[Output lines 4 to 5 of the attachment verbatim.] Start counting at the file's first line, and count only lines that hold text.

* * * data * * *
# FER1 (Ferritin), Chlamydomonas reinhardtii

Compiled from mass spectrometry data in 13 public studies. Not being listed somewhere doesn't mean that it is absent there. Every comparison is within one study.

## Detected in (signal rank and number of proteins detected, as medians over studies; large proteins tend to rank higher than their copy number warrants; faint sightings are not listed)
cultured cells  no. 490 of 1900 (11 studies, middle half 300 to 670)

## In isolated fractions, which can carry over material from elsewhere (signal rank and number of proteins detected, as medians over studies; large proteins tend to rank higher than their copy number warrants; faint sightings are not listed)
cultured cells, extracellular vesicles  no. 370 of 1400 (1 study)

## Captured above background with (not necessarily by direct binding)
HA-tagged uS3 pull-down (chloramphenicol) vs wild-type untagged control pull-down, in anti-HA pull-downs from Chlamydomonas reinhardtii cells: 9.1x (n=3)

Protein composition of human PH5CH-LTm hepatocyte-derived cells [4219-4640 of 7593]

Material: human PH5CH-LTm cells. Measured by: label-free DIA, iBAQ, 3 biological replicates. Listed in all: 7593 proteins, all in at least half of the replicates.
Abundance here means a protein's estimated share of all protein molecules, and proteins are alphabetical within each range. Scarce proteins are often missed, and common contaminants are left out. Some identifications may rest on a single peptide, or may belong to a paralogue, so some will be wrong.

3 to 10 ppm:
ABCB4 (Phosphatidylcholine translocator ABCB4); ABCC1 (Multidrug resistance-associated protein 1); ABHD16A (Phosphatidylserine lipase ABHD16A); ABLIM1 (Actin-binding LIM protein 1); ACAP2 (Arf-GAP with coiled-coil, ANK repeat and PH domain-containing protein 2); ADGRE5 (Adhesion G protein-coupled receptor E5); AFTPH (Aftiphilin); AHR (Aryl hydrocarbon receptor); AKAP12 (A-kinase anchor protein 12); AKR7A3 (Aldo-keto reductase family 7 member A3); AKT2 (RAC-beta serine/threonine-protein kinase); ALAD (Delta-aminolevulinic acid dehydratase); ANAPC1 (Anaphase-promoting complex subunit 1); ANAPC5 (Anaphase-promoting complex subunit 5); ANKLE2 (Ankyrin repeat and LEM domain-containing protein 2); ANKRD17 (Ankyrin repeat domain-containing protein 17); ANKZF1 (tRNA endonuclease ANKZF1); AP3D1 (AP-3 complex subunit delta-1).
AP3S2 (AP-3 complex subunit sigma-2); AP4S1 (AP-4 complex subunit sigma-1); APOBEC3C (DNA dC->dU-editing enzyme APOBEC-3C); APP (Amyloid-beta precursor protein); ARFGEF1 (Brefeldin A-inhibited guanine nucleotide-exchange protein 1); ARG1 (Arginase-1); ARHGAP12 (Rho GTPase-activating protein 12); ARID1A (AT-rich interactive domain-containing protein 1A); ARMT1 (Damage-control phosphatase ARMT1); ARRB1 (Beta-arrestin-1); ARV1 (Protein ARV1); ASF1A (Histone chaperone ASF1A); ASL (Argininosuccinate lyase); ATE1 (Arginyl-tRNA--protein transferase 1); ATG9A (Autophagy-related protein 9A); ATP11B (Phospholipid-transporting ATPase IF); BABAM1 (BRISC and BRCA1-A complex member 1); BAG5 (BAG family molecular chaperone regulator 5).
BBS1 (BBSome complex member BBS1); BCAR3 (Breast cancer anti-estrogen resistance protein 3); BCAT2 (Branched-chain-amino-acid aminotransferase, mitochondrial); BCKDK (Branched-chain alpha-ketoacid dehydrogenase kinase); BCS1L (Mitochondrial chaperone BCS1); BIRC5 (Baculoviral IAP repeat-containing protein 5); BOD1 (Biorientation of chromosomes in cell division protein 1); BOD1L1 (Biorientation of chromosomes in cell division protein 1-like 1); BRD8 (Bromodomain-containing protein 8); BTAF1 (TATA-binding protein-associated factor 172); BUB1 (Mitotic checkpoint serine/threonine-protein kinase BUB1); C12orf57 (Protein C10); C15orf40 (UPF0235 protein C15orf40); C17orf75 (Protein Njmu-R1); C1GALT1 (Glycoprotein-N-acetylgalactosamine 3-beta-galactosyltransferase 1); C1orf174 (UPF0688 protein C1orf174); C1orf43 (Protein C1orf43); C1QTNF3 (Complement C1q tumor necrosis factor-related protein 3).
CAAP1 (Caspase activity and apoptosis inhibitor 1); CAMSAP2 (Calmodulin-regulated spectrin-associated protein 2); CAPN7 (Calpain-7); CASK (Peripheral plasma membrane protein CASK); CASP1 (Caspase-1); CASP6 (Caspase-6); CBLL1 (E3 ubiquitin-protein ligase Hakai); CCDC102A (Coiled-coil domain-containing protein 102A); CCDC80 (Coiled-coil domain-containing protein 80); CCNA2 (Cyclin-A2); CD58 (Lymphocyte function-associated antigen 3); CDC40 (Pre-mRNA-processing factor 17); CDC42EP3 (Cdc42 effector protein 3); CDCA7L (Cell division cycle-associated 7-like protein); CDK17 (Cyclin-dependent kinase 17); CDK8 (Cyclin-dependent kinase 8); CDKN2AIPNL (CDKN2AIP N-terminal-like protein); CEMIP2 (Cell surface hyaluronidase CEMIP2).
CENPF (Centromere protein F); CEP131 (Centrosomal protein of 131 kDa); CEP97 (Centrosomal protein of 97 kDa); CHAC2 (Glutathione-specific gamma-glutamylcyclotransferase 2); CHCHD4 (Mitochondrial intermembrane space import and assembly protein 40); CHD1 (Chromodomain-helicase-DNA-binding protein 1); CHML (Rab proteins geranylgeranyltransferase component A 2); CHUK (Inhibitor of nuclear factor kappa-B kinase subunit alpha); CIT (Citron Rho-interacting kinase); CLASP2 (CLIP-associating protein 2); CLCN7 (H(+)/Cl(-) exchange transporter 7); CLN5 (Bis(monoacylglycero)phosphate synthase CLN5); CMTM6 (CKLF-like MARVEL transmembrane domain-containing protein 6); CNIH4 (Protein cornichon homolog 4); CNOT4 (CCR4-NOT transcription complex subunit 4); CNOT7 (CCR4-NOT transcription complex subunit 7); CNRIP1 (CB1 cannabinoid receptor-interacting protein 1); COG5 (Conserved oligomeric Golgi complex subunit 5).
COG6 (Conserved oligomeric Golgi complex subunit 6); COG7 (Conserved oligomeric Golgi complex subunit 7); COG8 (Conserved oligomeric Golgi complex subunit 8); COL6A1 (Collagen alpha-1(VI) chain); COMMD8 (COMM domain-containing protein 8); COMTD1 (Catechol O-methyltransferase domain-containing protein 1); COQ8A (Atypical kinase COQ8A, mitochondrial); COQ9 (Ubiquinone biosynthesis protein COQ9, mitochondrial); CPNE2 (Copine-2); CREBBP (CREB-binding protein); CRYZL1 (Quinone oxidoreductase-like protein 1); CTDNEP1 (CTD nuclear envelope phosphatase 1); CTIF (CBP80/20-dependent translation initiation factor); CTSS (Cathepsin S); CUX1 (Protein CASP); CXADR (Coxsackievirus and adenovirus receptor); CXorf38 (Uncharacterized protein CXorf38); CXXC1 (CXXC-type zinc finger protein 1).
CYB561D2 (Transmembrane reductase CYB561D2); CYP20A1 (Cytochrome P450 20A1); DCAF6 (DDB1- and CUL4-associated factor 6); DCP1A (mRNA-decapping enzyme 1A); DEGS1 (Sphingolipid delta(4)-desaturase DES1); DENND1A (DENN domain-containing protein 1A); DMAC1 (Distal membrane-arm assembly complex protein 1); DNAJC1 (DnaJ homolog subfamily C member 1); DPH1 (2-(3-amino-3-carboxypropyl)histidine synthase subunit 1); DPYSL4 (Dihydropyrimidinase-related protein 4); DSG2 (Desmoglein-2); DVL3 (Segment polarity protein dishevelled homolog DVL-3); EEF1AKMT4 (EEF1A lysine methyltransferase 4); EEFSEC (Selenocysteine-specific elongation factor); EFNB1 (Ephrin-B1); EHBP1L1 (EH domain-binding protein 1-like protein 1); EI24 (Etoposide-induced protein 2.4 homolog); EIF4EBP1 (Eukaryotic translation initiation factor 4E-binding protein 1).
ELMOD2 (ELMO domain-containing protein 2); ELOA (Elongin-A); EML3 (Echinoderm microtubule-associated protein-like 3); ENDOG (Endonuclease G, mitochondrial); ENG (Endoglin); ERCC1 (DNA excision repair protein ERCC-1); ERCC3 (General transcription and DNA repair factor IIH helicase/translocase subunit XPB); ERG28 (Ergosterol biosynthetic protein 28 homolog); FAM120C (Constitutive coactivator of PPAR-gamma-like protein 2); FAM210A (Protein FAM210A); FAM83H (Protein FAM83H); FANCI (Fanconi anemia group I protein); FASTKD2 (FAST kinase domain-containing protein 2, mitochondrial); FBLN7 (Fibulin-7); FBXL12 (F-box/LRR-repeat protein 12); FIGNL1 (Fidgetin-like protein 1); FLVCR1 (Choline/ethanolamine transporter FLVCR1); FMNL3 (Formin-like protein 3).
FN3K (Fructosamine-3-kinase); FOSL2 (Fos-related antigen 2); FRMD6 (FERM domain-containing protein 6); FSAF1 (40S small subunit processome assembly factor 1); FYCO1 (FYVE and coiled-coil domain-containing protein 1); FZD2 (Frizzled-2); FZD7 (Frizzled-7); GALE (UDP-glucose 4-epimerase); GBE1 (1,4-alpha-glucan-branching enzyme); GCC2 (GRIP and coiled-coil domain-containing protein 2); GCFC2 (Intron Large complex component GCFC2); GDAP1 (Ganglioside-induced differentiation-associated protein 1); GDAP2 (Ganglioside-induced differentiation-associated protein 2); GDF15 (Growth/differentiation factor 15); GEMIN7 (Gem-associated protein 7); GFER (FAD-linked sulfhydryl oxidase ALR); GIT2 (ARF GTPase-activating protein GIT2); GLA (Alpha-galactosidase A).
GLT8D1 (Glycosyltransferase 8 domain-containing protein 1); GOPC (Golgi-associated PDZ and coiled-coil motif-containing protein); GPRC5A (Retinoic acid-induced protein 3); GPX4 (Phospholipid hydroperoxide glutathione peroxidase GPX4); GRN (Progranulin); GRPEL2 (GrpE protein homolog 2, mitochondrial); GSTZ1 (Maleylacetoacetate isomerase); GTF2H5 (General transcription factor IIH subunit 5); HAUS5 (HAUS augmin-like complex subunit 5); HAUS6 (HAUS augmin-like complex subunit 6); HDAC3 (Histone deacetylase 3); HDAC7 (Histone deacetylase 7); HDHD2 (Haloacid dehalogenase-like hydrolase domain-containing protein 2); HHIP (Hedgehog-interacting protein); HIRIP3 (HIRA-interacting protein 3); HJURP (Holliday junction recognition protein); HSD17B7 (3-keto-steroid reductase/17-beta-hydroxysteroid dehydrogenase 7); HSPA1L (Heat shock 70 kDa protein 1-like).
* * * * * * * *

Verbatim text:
cultured cells  no. 490 of 1900 (11 studies, middle half 300 to 670)

## In isolated fractions, which can carry over material from elsewhere (signal rank and number of proteins detected, as medians over studies; large proteins tend to rank higher than their copy number warrants; faint sightings are not listed)